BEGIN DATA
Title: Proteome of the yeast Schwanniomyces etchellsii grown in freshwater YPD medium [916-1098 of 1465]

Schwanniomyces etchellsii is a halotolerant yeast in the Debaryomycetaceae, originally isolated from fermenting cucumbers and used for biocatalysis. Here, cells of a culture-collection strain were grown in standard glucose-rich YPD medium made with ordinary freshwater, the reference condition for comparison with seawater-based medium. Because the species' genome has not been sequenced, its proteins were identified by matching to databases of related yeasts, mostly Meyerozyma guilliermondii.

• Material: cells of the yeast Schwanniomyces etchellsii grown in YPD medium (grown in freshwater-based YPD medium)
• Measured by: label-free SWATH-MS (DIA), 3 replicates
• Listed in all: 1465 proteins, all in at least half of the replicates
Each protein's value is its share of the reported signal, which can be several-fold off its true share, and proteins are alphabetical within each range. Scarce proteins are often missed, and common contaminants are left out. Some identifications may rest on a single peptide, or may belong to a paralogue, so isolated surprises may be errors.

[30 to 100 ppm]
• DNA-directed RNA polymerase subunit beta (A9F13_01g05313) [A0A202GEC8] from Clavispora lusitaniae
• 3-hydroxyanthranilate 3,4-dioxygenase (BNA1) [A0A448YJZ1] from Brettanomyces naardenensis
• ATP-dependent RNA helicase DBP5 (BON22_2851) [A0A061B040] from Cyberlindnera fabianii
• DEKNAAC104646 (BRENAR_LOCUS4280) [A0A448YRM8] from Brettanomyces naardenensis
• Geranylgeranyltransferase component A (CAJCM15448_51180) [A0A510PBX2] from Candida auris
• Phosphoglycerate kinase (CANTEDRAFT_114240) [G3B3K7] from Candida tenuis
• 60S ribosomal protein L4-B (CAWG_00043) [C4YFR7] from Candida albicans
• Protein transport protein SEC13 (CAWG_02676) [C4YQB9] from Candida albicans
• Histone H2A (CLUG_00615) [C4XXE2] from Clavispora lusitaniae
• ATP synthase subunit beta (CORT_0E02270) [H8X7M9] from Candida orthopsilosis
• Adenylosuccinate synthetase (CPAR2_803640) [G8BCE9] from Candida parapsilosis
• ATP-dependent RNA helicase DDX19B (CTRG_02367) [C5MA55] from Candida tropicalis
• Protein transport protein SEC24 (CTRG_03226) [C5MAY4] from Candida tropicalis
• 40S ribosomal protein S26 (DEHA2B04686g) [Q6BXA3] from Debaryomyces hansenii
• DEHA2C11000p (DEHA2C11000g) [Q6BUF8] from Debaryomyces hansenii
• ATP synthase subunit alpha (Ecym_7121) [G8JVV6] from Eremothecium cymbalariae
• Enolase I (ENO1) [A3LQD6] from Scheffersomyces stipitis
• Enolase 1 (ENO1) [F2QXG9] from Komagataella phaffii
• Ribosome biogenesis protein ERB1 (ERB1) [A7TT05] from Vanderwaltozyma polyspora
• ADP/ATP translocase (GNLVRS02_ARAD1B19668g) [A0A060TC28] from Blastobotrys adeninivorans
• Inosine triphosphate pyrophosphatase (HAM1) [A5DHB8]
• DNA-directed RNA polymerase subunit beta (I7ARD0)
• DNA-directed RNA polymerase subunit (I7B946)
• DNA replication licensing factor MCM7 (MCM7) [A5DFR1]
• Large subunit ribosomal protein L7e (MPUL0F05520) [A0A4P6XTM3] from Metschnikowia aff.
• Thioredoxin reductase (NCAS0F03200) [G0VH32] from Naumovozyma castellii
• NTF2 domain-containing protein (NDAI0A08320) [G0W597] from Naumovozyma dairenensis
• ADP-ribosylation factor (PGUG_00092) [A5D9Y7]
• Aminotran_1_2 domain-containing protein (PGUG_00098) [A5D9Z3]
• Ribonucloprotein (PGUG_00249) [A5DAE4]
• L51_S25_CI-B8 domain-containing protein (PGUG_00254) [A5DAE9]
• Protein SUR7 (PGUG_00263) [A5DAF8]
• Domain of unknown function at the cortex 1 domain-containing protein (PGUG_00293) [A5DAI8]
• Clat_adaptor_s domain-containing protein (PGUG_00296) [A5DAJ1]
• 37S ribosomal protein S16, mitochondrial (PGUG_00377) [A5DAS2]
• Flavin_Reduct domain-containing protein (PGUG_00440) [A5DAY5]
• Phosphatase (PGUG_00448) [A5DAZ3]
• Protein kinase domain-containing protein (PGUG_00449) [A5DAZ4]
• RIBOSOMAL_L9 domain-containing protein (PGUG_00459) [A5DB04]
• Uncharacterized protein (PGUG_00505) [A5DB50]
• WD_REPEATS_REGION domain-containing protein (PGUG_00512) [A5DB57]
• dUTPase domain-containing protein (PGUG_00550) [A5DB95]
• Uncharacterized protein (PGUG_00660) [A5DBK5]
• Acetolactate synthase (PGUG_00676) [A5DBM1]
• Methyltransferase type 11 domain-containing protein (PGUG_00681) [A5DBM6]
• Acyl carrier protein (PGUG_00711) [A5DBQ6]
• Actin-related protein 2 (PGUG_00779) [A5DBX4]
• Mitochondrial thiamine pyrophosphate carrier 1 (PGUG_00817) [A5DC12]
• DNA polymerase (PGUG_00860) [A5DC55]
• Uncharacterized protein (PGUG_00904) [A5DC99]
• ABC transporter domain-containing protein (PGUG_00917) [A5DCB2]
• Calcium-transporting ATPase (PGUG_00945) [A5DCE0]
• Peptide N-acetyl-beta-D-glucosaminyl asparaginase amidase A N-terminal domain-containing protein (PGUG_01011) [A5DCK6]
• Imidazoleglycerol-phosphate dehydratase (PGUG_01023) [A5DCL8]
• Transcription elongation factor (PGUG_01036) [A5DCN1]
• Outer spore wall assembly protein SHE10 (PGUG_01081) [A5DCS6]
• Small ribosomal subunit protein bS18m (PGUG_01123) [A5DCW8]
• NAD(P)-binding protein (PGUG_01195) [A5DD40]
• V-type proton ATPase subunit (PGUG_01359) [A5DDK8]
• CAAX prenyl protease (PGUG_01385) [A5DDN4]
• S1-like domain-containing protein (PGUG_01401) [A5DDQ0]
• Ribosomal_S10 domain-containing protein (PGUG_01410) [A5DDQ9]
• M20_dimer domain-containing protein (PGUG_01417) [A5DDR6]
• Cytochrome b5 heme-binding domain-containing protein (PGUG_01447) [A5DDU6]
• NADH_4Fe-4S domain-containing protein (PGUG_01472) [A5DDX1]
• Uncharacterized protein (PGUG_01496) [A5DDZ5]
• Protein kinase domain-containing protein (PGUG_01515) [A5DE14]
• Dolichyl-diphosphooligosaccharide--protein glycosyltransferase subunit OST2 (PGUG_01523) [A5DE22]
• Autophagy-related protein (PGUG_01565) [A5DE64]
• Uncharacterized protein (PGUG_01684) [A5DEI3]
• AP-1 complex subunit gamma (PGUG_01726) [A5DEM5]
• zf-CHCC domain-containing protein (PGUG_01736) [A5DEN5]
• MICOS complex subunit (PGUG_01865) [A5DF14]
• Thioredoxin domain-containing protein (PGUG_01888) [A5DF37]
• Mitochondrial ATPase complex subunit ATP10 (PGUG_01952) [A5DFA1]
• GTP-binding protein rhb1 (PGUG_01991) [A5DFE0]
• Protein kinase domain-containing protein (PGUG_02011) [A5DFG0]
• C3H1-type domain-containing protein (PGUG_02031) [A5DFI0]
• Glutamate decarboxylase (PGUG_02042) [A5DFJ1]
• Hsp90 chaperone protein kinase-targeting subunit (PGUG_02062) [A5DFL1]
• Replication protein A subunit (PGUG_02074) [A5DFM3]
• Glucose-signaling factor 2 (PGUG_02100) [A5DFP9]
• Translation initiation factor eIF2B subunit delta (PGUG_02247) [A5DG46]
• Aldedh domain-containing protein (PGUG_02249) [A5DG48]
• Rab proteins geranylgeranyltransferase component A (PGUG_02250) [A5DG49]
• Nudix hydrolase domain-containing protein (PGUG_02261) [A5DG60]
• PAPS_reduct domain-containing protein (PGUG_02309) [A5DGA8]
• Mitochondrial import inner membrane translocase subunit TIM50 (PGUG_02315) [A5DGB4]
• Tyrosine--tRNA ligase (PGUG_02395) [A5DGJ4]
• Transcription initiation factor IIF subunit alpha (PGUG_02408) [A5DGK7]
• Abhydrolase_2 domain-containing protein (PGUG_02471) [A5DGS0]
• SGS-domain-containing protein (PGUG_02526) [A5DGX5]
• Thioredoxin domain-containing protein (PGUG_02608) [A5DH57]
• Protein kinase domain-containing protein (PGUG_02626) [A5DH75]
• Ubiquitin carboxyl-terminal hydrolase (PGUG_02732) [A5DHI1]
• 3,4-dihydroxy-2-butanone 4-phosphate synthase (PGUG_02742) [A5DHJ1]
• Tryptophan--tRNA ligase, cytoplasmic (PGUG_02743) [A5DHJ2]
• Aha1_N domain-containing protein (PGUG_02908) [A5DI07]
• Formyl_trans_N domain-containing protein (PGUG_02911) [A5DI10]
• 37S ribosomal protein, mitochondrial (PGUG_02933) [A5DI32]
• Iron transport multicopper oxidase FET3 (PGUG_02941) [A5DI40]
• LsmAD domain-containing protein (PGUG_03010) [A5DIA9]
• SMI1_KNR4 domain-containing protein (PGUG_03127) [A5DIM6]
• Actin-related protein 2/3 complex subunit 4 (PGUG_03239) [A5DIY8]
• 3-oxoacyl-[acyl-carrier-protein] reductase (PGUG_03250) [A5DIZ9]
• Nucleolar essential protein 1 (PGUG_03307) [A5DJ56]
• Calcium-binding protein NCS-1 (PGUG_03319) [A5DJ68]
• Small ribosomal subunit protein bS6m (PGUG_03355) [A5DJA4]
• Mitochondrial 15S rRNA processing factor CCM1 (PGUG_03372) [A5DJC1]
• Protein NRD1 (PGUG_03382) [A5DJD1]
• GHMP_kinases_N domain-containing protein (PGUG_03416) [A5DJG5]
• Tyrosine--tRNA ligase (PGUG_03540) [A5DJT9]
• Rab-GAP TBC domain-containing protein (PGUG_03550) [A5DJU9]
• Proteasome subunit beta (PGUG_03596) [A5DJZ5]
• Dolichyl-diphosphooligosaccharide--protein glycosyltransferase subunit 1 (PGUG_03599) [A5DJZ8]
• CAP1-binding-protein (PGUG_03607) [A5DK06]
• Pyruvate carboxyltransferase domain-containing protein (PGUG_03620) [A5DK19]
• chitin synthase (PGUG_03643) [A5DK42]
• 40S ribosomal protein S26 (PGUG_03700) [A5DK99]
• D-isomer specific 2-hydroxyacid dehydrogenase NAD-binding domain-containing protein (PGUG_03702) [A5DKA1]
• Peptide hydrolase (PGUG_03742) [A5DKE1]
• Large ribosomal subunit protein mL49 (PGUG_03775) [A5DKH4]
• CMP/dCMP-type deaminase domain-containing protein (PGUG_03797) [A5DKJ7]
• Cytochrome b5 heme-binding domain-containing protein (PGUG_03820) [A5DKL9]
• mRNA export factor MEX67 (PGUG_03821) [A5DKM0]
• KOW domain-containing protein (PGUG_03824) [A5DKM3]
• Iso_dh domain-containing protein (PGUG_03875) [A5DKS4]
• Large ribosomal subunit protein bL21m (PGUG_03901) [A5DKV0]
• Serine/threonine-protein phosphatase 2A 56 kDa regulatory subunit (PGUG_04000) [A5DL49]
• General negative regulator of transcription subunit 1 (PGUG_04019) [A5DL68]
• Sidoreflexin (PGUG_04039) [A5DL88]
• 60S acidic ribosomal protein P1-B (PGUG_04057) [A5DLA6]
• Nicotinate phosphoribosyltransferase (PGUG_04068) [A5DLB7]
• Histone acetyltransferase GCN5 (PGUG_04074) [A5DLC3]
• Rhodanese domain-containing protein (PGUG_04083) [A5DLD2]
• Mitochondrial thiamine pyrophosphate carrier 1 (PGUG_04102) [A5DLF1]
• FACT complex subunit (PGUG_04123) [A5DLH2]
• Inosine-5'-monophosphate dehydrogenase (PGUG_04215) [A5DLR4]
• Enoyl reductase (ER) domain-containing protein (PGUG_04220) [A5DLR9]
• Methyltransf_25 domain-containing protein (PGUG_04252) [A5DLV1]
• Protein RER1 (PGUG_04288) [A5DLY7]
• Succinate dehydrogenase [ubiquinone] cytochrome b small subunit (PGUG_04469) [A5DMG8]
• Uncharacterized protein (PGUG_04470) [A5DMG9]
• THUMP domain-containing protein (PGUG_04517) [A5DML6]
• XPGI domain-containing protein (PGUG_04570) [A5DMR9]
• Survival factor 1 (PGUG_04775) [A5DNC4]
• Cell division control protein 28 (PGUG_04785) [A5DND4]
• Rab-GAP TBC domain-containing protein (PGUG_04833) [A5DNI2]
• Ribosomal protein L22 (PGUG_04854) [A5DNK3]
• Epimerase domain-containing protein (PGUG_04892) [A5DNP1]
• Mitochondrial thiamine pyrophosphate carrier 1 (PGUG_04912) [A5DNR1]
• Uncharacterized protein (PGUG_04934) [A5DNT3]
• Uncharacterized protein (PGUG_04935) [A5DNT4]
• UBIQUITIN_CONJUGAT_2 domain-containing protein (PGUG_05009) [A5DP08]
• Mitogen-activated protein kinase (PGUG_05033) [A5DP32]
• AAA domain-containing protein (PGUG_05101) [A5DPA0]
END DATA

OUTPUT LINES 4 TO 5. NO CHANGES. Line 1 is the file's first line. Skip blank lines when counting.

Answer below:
• Measured by: label-free SWATH-MS (DIA), 3 replicates
• Listed in all: 1465 proteins, all in at least half of the replicates